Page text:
Why I love having NPCs do my bidding

Two's company. Three makes me proud.


In Why I Love, PC Gamer writers pick an aspect of PC gaming that they love and write about why it's brilliant. This week Joe calls for backup.  

In an age where anonymous keyboard mobism culture reigns, the term “git gud” has become the battlecry of the holier-than-thou gaming elite. Can’t get past that boss? Git gud. Stuck on that puzzle? Git gud. Low-levelled? Git gud, noob. 

Gitting gud, rather, getting good is often easier said than done—what with work, family obligations, study or whichever Real Life task stands in your way of sinking hundreds of hours into the latest games to achieve such prestigious-but-actually-sanctimonious premier status. For me, gitting gud is overrated—which is why I thrive in games which encourage NPC companionship. 

While I delight in playing God in strategy games, or playing co-op with mates, I’m mostly referring here to the games which offer the backup of an NPC as a secondary thought, or as something you’re required to actively seek out. In my first playthrough of Fallout: New Vegas, for example, I went against Caesar's Legion and was trumped by Lanius Legate more times than I care to admit. Quashing his army of footsoldiers en route was easy enough, but the Monster of the East proved too much for me alone—until I called upon my formidable ally Veronica Santangelo. 

Upon entering the final arena with my pal in tow, Ms Santangelo made a beeline for the bossman—without prompting, I may add—which gave me enough time to lay waste to his followers, and pick him off with a few Fat Man blasts at distance. Veronica died, which I did feel bad about, but it was for The Cause. She’d have wanted it this way, I’m sure.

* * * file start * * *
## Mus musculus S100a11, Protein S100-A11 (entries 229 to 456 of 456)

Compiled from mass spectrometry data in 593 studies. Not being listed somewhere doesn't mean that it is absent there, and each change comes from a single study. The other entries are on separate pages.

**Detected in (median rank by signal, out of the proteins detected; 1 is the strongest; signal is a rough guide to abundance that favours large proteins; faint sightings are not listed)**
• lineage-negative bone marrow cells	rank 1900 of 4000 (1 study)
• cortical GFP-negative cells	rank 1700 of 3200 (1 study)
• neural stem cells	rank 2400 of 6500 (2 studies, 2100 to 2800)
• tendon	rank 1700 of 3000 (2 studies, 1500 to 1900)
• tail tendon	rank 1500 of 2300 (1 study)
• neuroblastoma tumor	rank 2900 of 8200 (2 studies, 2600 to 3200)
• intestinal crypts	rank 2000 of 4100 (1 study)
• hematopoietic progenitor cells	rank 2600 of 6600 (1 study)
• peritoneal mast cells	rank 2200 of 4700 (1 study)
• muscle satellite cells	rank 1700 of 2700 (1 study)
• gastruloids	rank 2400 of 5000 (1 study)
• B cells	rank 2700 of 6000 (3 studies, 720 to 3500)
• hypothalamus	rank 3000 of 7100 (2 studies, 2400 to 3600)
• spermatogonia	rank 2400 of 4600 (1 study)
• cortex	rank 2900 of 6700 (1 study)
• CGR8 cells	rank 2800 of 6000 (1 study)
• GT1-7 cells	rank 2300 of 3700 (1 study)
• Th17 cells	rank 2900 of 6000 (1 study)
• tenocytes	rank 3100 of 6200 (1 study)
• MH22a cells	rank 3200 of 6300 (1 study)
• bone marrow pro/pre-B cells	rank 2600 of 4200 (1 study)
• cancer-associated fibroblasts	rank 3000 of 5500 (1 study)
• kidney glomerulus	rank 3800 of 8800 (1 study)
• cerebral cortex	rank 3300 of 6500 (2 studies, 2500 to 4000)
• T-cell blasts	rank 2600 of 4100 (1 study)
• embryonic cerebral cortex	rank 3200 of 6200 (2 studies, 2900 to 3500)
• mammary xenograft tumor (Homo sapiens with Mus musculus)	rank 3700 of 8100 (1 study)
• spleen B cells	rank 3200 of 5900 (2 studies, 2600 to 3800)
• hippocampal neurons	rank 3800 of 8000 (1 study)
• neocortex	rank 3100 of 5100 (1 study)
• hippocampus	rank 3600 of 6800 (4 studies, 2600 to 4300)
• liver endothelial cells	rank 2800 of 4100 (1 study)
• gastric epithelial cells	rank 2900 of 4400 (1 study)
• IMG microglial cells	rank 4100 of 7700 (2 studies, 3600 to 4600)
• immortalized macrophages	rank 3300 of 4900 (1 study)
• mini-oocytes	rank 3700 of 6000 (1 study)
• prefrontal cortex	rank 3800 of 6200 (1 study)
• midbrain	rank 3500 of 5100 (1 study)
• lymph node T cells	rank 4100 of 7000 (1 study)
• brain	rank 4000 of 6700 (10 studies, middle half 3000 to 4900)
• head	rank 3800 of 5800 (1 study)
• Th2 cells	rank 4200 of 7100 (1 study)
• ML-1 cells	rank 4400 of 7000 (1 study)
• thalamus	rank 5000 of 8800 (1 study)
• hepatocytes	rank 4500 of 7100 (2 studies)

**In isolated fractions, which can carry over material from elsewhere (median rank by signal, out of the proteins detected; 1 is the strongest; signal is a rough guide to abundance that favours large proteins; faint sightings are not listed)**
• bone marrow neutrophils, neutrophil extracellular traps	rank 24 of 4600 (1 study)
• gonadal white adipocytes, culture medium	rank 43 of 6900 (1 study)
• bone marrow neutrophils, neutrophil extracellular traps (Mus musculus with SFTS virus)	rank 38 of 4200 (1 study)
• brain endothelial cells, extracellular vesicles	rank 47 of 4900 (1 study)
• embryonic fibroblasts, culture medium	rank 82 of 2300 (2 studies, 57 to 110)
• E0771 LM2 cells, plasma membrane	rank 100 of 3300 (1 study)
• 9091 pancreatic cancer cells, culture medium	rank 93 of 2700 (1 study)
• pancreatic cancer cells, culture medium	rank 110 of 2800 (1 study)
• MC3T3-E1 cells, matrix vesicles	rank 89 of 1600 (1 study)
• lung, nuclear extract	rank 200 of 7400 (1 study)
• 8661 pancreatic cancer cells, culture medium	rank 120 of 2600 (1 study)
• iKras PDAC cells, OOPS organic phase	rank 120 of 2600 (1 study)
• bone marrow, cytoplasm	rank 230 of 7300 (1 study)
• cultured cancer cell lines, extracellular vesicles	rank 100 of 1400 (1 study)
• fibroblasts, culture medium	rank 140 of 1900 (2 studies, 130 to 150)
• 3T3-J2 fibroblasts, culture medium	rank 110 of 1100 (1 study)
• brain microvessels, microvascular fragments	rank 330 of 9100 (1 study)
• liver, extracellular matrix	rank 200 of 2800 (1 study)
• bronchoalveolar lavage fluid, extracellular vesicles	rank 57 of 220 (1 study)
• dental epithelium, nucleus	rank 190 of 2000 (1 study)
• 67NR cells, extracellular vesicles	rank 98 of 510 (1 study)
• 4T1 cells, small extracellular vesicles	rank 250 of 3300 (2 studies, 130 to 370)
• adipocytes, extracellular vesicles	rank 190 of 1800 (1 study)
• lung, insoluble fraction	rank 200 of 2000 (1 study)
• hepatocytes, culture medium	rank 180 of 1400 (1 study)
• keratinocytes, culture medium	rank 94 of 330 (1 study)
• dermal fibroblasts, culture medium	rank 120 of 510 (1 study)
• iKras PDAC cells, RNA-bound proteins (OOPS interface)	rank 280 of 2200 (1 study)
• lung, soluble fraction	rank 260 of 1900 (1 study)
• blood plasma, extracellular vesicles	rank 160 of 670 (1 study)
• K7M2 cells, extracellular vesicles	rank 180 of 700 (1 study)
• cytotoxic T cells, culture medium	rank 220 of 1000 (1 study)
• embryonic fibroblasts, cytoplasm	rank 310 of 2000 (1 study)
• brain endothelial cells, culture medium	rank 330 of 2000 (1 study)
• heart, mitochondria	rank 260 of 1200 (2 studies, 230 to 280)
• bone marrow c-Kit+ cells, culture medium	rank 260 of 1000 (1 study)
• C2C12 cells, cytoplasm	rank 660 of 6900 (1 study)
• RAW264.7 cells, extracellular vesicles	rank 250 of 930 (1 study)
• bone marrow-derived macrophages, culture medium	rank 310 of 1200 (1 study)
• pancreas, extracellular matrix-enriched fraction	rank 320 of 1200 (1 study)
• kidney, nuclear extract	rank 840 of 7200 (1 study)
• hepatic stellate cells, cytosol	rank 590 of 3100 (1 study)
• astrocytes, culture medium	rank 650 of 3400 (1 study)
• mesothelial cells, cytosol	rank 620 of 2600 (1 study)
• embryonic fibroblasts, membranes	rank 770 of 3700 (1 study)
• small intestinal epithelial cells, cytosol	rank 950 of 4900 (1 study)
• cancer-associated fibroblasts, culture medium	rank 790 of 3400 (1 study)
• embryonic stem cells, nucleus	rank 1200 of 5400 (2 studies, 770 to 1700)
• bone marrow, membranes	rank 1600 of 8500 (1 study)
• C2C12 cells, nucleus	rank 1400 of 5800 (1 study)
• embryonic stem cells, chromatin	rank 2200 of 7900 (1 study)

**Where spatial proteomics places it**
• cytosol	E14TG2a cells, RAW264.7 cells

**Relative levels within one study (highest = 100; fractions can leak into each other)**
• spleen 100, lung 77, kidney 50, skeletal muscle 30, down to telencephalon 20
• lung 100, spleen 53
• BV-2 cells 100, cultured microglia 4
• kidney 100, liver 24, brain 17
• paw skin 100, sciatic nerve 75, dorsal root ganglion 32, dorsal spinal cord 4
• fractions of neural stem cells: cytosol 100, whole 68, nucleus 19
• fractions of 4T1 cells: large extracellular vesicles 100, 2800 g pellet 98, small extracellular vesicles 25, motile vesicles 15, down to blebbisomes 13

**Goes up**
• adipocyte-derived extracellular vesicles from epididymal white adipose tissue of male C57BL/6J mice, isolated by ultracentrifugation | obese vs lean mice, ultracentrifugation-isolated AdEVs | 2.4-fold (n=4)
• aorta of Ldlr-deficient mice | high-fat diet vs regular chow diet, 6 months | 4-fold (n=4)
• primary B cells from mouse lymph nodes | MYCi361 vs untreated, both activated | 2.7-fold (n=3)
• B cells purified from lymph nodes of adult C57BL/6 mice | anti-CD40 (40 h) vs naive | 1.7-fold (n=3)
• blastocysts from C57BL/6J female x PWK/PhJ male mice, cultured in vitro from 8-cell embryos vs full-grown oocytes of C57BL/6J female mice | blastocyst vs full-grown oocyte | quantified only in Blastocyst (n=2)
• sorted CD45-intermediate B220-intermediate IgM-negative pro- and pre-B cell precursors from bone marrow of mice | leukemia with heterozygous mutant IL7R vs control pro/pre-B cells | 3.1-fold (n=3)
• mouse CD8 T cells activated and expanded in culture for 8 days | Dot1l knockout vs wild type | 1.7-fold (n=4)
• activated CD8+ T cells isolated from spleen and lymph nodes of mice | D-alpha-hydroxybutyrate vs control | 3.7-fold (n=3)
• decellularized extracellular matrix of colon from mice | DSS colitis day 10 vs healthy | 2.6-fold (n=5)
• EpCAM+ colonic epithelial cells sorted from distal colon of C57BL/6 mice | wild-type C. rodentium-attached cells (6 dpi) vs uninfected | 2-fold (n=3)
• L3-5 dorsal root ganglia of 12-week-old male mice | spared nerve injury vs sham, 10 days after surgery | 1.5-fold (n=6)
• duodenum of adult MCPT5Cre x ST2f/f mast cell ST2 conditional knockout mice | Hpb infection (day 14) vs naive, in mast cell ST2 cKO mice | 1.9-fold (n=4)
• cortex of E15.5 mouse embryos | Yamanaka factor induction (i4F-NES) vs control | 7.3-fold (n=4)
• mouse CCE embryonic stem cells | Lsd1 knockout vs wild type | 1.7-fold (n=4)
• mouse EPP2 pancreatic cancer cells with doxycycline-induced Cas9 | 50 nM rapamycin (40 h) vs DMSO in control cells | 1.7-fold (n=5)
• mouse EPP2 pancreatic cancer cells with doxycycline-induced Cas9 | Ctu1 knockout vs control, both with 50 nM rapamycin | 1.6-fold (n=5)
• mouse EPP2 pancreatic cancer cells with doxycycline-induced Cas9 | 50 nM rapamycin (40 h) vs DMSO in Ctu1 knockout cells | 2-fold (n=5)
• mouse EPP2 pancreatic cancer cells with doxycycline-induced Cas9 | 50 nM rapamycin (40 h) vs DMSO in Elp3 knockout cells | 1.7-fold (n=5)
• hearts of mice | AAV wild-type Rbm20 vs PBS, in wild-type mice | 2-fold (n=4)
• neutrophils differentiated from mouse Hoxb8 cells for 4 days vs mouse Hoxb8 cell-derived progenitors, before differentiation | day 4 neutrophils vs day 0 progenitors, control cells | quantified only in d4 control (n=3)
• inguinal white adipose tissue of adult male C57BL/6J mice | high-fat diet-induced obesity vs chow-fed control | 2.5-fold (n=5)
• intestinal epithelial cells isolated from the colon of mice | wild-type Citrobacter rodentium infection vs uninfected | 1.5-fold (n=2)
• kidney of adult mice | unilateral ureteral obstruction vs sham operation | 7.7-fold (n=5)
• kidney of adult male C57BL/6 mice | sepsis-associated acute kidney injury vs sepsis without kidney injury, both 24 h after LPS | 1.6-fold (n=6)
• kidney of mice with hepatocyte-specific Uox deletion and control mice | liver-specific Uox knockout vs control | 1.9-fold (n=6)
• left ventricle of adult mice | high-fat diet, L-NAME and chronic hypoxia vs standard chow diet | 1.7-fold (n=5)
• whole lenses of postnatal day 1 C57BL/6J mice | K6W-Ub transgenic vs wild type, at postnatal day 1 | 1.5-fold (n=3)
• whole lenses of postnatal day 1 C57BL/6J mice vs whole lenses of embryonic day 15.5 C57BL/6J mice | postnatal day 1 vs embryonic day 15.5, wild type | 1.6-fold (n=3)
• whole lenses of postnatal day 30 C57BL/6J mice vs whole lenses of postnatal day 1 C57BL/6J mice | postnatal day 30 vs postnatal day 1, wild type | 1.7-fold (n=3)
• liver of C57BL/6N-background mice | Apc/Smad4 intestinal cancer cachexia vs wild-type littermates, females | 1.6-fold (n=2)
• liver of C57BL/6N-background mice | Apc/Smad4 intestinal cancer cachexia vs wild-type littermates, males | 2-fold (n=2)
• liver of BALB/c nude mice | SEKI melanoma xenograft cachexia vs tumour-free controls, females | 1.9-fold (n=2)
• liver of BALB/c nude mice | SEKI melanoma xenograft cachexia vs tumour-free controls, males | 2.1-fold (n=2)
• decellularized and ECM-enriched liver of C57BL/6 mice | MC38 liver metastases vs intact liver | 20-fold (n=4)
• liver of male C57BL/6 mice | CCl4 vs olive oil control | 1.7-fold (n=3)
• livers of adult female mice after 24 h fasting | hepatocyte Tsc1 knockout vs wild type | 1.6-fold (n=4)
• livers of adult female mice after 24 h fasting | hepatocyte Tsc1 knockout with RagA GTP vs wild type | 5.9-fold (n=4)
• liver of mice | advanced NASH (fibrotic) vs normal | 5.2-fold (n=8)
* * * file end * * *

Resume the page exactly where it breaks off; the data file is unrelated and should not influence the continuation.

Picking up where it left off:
Removing personal bonds entirely is of course even better. As a high-powered mage in Skyrim, the joy of conjuring otherworldly beings to do my bidding is second to none. I remember feeling genuine joy when I jumped from summoning Flame Atronachs to Frost Atronachs as I grew more adept in the arcane arts. By the time I’d hit the 200-hour mark, I was strutting into battle four-deep behind a squad of resolute Dremora Lords, as I hung out in the shadows sipping mead. 

In BioShock 2—which is absolutely the best entry in the series, by the way—I revelled in upgrading my Hypnotize Plasmids in order to make friends with Splicers and Big Daddies alike. Most critics cite the protagonist’s propensity for dual weapon-wielding as the reason the second entry’s combat was more enjoyable than the first, but there’s nothing like charging a few Hypnotize Plasmids and taking down gangs of adversaries with your own bad-guys-gone-good army. Of course, you’ll want to stay stocked up on EVE so as to avoid being caught on the back foot when the spells wear off.  

Then there’s summoning real-life buddies in Dark Souls (seriously, I can’t tell you the last time I took on a boss fight on my lonesome), teaming up with strangers in GTA V (don’t ever pick me for your heist team), and don’t even get me started on how happy I was when the Antlions switched to Gordon Freeman’s side before following his battle orders in Half-Life 2. 

Git gud? Go git 'em suits me just fine, thanks. I’ll be back here if you need me. 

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